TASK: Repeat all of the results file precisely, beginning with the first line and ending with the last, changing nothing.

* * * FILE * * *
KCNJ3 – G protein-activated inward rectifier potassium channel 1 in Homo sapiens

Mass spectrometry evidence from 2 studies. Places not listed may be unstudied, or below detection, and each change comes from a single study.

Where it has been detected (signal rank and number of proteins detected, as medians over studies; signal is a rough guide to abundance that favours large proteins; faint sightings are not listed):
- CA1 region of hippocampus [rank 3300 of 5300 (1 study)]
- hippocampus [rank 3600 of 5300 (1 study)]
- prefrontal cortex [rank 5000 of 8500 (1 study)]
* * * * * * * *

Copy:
KCNJ3 – G protein-activated inward rectifier potassium channel 1 in Homo sapiens

Mass spectrometry evidence from 2 studies. Places not listed may be unstudied, or below detection, and each change comes from a single study.

Where it has been detected (signal rank and number of proteins detected, as medians over studies; signal is a rough guide to abundance that favours large proteins; faint sightings are not listed):
- CA1 region of hippocampus [rank 3300 of 5300 (1 study)]
- hippocampus [rank 3600 of 5300 (1 study)]
- prefrontal cortex [rank 5000 of 8500 (1 study)]